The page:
Booktoots

Happy Father’s Day!

Happy Father’s Day to all my fathering readers, of all creatures.
Take the day to spoil yourself and enjoy. 🙂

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A Gentle All-Leg Stretch

We all know how stiff our hamstrings (backside of knee) are immediately after a tkr. This stiffness needs working on continuously to improve flexibility of our knee area. Here’s an exercise I wanted to share that comes in handy even 3.5 years post-tkr. Actually, it’s a good exercise for anyone who wants to keep muscles flexible and stretched. In addition to providing a great hamstrings stretch, it stretches the entire backside of your legs. Enjoy!!

The exercise is a variation of the yoga pose known as Downward Facing Dog. It’s adapted because the angle varies according to your personal level of fitness. There are times when the actual angle does not provide as much stretch as I’d like for whatever reason. Here’s what works best for me and may work for you…

Stand upright with your feet shoulder width apart. Gently bend from the waist and move your upper torso toward the floor. Bend as far as possible until you feel a gentle stretch along the backside of your entire leg. If done correctly, the stretch will feel wonderful, not painful. Slowly place your hands on the floor. Increase the stretch by opening your hands and placing your palms directly on the floor. Hold the position 20 seconds, or as long as you’re comfortable.

Try it, but do so at your own risk. Remember, we all differ. What works for me, may not work for you.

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Difficulties With a Shoe Lift After a TKR

HI everyone..Recently, I was asked why my shoe lift keeps changing. I don’t know why. The doctors do not know why. I am having difficulties with a shoe lift after a tkr.

Here’s the story:
For 30 years my shoe lift was 1.25″ due to a fractured femur I experienced after a car accident. Then, I had my tkr. As I wrote about in previous posts, I needed to retrain my hamstrings and learn to walk using a “normal” gait. It seems to have been all in vain.

I didn’t wear a shoe lift for the first year after my tkr since I didn’t think I needed it. I thought the surgery realigned my leg (I was bowlegged prior due to being bone on bone). I could walk like a regular person, finally.

So, I bought and wore “normal” shoes. Then, my hips and body seemed misaligned. this is when I started thinking there were difficulties with a shoe lift after a tkr. I went to the doctor to find out if I indeed did need a shoe lift. No measurements were taken, just blocks put underneath my tkr leg. I needed a 3/4″ shoe lift.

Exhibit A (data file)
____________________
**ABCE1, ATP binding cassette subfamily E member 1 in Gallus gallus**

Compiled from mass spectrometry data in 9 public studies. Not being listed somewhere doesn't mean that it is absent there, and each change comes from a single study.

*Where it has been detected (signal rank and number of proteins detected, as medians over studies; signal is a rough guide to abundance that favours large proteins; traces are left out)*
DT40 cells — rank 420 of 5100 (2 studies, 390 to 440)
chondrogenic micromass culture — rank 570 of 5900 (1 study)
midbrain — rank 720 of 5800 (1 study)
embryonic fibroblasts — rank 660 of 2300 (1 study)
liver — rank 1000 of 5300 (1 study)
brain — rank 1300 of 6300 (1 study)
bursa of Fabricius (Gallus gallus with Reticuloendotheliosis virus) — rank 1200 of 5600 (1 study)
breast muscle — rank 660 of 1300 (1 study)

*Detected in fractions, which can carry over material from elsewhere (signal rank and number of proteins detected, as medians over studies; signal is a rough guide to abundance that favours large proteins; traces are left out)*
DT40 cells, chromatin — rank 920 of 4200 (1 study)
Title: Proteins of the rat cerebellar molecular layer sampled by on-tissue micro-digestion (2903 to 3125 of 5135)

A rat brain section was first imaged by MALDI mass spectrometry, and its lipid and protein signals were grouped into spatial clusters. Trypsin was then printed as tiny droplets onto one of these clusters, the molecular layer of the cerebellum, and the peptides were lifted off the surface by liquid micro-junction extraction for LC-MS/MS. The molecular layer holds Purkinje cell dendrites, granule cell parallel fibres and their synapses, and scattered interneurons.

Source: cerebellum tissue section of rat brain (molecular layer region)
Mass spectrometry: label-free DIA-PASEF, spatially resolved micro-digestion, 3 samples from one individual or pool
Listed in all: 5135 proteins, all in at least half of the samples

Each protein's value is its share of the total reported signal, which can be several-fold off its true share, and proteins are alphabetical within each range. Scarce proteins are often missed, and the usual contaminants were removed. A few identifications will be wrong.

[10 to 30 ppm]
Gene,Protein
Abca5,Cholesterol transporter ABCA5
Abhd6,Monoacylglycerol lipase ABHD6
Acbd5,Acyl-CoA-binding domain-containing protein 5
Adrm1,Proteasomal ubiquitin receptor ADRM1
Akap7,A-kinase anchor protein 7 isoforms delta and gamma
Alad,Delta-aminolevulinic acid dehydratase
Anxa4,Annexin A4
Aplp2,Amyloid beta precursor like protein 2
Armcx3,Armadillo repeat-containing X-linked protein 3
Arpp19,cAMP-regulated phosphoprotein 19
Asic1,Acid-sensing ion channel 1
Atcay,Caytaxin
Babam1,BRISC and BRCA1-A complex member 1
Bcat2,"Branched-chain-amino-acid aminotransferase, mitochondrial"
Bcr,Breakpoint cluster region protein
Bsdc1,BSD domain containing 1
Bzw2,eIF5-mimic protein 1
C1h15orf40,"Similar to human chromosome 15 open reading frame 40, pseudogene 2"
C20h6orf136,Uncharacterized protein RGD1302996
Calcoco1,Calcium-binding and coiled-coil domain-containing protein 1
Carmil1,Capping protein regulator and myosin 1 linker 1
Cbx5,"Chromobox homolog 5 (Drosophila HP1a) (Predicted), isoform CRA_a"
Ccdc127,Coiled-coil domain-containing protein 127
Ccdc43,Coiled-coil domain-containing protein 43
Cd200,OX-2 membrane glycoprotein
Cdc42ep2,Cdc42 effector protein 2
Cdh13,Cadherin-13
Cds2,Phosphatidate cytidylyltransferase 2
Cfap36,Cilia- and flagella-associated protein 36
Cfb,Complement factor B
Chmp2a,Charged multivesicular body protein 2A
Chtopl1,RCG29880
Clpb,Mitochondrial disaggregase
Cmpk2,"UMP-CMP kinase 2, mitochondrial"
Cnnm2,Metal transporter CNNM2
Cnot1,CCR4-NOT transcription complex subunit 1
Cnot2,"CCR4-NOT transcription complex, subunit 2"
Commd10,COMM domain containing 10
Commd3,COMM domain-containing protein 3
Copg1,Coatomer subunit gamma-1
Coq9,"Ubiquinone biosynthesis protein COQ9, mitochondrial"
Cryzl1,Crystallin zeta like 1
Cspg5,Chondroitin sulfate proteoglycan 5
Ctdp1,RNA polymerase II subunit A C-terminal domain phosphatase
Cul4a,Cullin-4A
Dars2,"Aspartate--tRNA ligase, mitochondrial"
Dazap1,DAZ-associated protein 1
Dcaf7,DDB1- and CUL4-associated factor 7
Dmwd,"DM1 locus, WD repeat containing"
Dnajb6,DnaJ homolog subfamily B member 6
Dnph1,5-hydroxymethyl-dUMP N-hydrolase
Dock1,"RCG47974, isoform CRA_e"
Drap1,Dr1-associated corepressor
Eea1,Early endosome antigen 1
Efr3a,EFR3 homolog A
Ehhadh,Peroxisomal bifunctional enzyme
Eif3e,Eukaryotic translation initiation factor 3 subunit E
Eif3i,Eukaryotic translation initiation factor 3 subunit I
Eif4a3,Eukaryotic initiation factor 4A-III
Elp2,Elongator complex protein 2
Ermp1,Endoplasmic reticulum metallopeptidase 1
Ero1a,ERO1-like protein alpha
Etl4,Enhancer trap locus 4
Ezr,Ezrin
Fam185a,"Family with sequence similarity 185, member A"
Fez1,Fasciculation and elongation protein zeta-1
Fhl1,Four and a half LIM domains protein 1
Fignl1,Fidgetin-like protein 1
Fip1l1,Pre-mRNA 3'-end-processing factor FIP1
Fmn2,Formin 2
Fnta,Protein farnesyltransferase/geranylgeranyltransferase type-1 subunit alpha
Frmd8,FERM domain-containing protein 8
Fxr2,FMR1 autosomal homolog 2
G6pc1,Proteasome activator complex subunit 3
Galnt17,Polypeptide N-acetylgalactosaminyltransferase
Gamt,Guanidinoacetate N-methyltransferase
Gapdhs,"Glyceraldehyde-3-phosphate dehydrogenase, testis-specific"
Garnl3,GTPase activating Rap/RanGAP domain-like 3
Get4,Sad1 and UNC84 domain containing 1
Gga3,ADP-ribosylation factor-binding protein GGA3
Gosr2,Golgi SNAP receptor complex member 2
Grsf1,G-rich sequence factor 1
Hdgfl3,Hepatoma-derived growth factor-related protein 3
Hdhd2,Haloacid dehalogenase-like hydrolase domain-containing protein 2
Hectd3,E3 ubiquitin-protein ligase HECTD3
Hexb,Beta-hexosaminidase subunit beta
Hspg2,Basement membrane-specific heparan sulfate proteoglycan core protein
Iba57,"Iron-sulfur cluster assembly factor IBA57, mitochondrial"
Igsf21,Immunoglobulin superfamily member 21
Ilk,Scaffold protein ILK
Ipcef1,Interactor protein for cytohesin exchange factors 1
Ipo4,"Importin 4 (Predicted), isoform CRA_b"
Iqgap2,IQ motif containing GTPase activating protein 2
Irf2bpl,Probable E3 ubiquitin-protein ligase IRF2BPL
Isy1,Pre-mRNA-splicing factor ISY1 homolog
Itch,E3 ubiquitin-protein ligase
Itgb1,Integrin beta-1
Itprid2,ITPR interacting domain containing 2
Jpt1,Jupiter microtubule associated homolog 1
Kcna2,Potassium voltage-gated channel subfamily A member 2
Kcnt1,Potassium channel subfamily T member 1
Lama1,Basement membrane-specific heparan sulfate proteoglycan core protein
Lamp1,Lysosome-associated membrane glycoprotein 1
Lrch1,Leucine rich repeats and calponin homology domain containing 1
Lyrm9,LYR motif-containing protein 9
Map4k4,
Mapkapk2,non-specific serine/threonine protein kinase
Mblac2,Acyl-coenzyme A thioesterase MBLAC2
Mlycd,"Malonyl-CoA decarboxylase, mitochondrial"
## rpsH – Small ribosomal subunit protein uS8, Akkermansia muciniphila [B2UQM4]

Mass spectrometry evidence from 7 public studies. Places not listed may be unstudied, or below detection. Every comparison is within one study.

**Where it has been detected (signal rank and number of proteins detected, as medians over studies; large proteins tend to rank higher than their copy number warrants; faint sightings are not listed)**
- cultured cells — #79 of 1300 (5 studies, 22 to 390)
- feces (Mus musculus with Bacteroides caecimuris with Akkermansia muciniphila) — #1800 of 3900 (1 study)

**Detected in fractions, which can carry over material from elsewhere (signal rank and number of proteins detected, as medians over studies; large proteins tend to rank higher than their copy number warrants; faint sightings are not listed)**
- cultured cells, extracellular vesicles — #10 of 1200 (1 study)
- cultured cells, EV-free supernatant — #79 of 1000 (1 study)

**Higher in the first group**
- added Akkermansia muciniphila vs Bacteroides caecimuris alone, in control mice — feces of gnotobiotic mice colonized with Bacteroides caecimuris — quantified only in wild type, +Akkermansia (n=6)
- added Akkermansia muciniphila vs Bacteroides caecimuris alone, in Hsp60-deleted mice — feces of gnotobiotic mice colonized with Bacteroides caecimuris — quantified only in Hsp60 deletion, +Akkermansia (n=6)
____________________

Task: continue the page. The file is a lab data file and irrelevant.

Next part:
I wore the 3/4â” lift for a year and started feeling out of balance with joint pain and all that fun stuff caused by poor spinal alignment. I needed more shoe lift. Some days it seemed I needed more than other days. Strange. So, I went back to the doctor. More blocks were put underneath my tkr leg.

This time I needed 1-3/8″ lift. So, it really is only 1/8″ more than what it was prior to my tkr. Interesting.

Since having that shoe lift, it’s been about one month, my pain and imbalance has disappeared. Fantastic!

So, when I am asked why my shoe lift keeps changing…there is no simple answer. I still don’t know why. I’m just glad to be out of pain and walk comfortably.

Hope this helps others going through the same thing.

Find interesting? Kindly share…Thanks!

AUTHOR NOTE: Booktoots’ Healing helps total knee replacement patients find support throughout recuperation and beyond. Its mission is for patients to understand they are not alone in their ordeal with either a tkr or other physicality concerns.

This site is owned and operated by Marie Buckner, a published author and tkr patient who has been living with various physicalities for over 30+ years. She enjoys sharing her experiences to help others going through the same thing.

Why Not Ask A TKR Survivor?

I am confused and frankly, frustrated, with things I have been reading. While doing research into bones, healthy knees, knee replacement, etc…I came across a recent study done by the American Academy of Orthopaedic Surgeons.

The study was done about the impact of certain activities upon an artificial knee joint. Four artificial joints had measuring devices in them and were implanted into four separate patients. The findings were presented to the audience, etc.